WARSAW, POLAND (AP) - Poland and Slovenia said Friday they won't ratify an international copyright agreement that has infuriated Internet users, acknowledging misgivings about the deal.
The move marks a victory for grass-roots activists, overwhelmingly young Internet users, who have been waging protests for weeks against the Anti-Counterfeiting Trade Agreement, or ACTA.
The treaty aims to fight international property theft, including online piracy. Critics say it would violate freedom of expression and privacy on the Internet.
The moves Friday are a potential blow for industrialized countries like the United States, which have pushed ACTA as a way of defending industries that produce music, film and other intellectual property goods that are targets for piracy and illegal counterfeiting.
As opposition to ACTA spreads, it's not clear if it will be approved at the European Union level either, potentially leaving a large part of the world out of the system.
Although Poland signed the treaty last month, Prime Minister Donald Tusk said Friday the country was abandoning plans for ratification. He said he now sees his earlier support for the deal as a mistake.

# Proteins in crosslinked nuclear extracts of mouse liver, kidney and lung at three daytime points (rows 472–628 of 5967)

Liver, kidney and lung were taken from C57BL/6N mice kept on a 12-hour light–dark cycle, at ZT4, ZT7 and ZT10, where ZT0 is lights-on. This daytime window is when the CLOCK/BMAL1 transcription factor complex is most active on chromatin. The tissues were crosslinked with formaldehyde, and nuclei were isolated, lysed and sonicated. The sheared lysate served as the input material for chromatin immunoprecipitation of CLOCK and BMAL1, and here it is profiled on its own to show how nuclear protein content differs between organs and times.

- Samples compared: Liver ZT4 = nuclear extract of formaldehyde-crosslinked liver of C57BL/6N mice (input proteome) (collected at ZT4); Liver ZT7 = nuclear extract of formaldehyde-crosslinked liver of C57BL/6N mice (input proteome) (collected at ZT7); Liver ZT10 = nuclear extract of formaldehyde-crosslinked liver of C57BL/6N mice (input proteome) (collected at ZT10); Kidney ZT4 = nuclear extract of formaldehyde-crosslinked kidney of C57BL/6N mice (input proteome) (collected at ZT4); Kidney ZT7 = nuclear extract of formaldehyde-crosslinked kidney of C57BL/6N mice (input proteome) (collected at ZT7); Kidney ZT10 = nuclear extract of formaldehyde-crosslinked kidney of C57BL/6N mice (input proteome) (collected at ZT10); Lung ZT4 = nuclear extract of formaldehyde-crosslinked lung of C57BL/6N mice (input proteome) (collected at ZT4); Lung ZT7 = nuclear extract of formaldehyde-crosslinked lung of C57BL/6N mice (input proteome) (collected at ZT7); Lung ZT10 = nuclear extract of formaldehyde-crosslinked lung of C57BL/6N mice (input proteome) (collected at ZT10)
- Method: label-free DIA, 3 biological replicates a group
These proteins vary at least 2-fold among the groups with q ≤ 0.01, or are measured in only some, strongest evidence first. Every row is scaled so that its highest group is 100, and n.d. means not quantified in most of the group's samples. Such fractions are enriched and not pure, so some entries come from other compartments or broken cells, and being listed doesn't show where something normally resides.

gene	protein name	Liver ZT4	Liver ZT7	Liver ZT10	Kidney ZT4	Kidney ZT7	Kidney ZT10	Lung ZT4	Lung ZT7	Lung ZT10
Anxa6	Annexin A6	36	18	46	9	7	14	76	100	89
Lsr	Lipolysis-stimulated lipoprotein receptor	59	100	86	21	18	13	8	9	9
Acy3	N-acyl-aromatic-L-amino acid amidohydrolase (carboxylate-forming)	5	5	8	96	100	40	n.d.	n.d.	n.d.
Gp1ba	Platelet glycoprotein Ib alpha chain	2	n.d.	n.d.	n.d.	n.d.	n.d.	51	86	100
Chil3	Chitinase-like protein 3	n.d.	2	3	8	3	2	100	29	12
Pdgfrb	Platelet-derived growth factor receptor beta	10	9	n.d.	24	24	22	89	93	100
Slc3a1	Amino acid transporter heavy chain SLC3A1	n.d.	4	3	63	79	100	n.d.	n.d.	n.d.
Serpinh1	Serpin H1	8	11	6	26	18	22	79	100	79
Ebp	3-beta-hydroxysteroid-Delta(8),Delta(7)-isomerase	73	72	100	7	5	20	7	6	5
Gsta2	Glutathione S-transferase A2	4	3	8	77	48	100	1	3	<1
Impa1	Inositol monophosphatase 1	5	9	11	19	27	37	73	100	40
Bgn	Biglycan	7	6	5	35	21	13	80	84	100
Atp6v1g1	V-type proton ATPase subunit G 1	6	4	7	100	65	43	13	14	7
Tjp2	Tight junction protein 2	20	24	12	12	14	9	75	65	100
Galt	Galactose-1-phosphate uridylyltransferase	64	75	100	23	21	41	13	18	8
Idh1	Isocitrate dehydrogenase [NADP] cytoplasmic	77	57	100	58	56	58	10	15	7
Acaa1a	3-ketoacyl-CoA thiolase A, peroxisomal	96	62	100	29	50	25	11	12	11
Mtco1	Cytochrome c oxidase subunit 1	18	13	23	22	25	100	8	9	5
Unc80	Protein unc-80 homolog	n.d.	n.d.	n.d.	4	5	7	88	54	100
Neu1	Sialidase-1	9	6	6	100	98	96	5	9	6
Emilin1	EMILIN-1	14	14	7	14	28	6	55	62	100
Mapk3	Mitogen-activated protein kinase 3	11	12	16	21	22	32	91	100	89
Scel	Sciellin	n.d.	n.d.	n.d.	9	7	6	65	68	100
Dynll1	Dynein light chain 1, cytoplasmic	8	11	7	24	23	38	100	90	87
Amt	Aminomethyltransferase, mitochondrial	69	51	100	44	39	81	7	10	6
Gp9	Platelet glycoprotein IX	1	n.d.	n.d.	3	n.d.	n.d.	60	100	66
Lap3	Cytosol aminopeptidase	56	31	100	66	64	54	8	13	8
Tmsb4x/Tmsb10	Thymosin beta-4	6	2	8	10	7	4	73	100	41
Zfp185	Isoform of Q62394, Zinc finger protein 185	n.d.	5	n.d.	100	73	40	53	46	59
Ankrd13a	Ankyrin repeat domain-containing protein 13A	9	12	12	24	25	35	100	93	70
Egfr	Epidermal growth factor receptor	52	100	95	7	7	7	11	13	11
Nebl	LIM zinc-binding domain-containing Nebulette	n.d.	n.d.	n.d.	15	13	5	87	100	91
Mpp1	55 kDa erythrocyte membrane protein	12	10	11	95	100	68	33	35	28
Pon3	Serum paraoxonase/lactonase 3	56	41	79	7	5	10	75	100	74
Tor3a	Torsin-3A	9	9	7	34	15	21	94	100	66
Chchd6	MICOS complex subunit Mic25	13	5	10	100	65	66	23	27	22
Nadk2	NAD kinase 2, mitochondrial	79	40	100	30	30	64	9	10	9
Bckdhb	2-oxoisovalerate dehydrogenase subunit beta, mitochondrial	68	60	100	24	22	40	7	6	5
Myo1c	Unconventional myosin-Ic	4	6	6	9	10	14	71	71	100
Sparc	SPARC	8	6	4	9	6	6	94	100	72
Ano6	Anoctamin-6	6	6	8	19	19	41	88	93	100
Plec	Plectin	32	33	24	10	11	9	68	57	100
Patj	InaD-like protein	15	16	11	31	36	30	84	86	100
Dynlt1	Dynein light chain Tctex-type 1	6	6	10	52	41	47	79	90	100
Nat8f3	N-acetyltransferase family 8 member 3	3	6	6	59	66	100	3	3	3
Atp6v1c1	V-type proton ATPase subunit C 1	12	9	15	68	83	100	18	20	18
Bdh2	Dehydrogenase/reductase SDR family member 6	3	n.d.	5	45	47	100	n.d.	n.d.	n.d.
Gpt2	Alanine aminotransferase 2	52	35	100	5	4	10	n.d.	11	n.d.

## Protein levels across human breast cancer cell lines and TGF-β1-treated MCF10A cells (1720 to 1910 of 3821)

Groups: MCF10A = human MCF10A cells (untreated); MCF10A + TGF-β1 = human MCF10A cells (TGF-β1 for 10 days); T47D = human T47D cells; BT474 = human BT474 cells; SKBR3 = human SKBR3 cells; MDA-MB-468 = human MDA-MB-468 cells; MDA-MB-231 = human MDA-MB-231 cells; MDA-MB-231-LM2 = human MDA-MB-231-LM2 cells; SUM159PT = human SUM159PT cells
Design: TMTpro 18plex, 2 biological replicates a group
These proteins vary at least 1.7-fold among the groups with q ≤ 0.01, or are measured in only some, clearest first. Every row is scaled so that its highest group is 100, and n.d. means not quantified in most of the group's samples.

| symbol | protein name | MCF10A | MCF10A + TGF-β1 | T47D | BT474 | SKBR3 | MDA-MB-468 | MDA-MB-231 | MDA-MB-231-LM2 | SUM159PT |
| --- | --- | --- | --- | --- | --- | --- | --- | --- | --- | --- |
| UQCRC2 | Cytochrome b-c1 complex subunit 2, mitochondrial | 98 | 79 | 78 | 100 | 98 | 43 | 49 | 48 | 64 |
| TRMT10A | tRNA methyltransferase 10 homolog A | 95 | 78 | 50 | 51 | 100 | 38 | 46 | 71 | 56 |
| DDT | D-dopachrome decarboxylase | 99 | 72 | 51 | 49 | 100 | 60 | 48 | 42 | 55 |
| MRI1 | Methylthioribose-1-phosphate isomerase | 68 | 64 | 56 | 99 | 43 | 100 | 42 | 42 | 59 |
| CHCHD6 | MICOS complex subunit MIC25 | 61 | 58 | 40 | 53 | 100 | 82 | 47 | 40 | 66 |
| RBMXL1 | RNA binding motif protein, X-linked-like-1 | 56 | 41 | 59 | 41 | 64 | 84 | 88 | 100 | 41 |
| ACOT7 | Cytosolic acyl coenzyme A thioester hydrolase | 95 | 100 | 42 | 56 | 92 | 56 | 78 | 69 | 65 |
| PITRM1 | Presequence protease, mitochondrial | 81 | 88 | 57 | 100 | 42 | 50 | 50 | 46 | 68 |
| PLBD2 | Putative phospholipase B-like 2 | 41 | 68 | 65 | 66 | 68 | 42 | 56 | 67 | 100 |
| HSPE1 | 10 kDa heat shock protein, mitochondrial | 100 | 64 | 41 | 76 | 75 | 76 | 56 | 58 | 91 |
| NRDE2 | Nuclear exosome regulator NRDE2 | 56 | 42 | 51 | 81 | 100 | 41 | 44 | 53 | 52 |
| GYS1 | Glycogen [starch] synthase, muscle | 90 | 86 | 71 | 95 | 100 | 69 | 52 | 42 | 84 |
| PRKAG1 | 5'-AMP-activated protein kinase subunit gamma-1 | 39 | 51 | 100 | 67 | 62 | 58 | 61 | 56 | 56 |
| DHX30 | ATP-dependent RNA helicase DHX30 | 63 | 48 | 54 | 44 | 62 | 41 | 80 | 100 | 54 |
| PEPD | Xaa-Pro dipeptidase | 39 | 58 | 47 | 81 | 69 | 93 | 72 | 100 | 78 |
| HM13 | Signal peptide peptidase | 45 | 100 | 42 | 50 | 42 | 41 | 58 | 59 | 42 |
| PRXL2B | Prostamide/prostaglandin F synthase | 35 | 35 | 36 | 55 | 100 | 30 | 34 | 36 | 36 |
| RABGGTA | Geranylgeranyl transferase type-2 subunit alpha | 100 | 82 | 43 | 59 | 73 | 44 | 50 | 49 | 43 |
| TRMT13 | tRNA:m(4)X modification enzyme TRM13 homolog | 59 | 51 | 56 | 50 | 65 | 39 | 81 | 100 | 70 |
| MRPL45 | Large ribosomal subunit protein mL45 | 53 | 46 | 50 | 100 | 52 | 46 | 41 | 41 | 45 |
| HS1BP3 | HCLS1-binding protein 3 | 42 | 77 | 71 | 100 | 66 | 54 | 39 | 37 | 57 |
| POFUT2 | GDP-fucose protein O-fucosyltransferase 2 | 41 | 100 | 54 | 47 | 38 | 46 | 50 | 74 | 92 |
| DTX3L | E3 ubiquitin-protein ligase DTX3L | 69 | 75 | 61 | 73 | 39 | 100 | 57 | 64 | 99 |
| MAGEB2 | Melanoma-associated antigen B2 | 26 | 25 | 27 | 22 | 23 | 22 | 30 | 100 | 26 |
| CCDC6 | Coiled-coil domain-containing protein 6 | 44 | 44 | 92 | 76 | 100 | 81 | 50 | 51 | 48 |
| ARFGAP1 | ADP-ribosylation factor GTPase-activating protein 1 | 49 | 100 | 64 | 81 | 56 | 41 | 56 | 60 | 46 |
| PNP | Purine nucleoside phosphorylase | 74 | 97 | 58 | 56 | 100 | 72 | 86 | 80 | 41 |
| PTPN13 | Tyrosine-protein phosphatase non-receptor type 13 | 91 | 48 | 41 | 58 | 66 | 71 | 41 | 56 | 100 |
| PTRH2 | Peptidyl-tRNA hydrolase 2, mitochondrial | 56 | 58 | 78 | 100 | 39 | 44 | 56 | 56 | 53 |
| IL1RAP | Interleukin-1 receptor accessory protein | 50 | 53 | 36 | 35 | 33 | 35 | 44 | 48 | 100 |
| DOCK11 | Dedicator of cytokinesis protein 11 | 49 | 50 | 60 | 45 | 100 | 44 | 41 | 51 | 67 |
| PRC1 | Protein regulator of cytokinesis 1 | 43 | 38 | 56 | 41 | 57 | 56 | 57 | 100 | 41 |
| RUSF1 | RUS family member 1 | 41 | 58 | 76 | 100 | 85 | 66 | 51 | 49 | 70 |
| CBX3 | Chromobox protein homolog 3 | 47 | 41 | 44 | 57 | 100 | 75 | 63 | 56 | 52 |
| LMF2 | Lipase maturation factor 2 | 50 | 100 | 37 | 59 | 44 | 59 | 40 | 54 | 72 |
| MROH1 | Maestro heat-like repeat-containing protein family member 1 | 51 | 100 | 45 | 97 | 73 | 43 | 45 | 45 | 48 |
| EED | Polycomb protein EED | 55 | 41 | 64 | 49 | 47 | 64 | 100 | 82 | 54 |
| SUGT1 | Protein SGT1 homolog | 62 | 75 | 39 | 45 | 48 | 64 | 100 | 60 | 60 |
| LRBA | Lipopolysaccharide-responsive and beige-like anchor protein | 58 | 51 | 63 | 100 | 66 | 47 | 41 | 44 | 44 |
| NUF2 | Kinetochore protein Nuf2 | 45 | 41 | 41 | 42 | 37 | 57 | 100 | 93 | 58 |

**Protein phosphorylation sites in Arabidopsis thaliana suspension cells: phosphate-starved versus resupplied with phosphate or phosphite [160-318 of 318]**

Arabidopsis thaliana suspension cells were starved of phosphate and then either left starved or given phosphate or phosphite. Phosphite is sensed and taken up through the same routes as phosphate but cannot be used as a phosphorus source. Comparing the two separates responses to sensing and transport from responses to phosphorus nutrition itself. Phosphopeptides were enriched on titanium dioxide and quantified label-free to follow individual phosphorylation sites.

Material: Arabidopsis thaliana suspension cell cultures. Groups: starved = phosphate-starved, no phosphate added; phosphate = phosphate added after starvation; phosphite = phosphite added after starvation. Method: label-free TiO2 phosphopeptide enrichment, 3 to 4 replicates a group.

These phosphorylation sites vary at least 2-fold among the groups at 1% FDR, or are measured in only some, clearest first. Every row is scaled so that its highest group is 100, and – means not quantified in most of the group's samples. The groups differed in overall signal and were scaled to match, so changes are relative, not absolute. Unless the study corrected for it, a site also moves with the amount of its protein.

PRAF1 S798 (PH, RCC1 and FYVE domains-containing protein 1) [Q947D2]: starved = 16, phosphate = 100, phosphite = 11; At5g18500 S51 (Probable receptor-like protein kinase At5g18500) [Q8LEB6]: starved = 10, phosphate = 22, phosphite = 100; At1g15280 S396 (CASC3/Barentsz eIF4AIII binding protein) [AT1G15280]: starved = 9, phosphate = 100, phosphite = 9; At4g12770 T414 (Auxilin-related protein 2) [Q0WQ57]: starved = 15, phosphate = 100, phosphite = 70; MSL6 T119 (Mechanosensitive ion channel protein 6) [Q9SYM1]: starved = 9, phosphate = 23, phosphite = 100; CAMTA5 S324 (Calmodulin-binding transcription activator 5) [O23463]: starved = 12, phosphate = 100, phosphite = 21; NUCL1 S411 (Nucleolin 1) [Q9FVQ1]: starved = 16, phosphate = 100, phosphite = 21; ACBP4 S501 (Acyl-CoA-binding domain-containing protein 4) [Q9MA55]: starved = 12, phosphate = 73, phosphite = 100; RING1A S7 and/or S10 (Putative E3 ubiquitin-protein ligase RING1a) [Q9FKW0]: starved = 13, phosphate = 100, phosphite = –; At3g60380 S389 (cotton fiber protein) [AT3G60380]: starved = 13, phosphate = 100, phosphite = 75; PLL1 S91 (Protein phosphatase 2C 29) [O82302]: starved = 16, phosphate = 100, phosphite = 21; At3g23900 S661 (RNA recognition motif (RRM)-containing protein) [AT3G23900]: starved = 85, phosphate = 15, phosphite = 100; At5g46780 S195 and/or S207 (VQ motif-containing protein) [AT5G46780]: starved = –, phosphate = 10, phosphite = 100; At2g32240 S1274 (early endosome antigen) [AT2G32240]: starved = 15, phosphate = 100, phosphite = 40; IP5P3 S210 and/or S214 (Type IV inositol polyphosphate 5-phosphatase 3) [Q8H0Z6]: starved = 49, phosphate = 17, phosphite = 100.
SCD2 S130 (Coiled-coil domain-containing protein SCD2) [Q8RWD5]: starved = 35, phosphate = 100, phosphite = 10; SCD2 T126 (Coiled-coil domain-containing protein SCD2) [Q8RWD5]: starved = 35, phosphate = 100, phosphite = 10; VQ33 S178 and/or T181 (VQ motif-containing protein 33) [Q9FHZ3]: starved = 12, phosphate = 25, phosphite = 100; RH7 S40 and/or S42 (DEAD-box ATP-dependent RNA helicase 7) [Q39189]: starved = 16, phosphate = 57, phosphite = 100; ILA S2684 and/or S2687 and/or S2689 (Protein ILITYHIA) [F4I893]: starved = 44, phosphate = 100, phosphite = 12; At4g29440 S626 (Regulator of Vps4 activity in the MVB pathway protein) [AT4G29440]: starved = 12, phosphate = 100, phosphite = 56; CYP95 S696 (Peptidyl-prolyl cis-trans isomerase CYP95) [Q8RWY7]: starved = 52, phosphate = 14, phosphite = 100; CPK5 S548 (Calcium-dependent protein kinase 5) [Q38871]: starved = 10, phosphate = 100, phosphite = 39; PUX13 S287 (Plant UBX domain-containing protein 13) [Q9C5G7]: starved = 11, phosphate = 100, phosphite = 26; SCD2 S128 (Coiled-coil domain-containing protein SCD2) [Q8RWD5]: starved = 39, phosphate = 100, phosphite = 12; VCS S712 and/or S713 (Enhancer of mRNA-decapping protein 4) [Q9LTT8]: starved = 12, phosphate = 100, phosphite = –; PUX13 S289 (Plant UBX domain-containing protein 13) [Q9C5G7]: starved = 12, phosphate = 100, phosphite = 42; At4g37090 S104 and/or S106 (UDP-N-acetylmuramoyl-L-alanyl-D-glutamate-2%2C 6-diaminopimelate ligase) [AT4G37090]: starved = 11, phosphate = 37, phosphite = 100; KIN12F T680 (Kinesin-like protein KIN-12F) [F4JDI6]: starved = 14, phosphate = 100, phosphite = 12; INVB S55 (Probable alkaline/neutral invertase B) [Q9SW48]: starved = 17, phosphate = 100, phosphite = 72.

"I was wrong," he said at a news conference.
Tusk also said he sent a letter to the European People's Party, a center-right group in the European Parliament to which his Civic Platform belongs, appealing for it to not back ACTA in its current form.
His announcement came after Slovenia's government also said Friday that it is halting the ratification of ACTA.
"This agreement is obviously not a matter of understanding, but of major misunderstanding," Education Minister Radovan Zerjav said.
So far around 20 countries have signed the treaty, a key step before ratification. Four EU countries have now backed away from it _ Poland, Slovenia, Bulgaria and the Czech Republic, which signed it but says it needs more time to analyze the deal.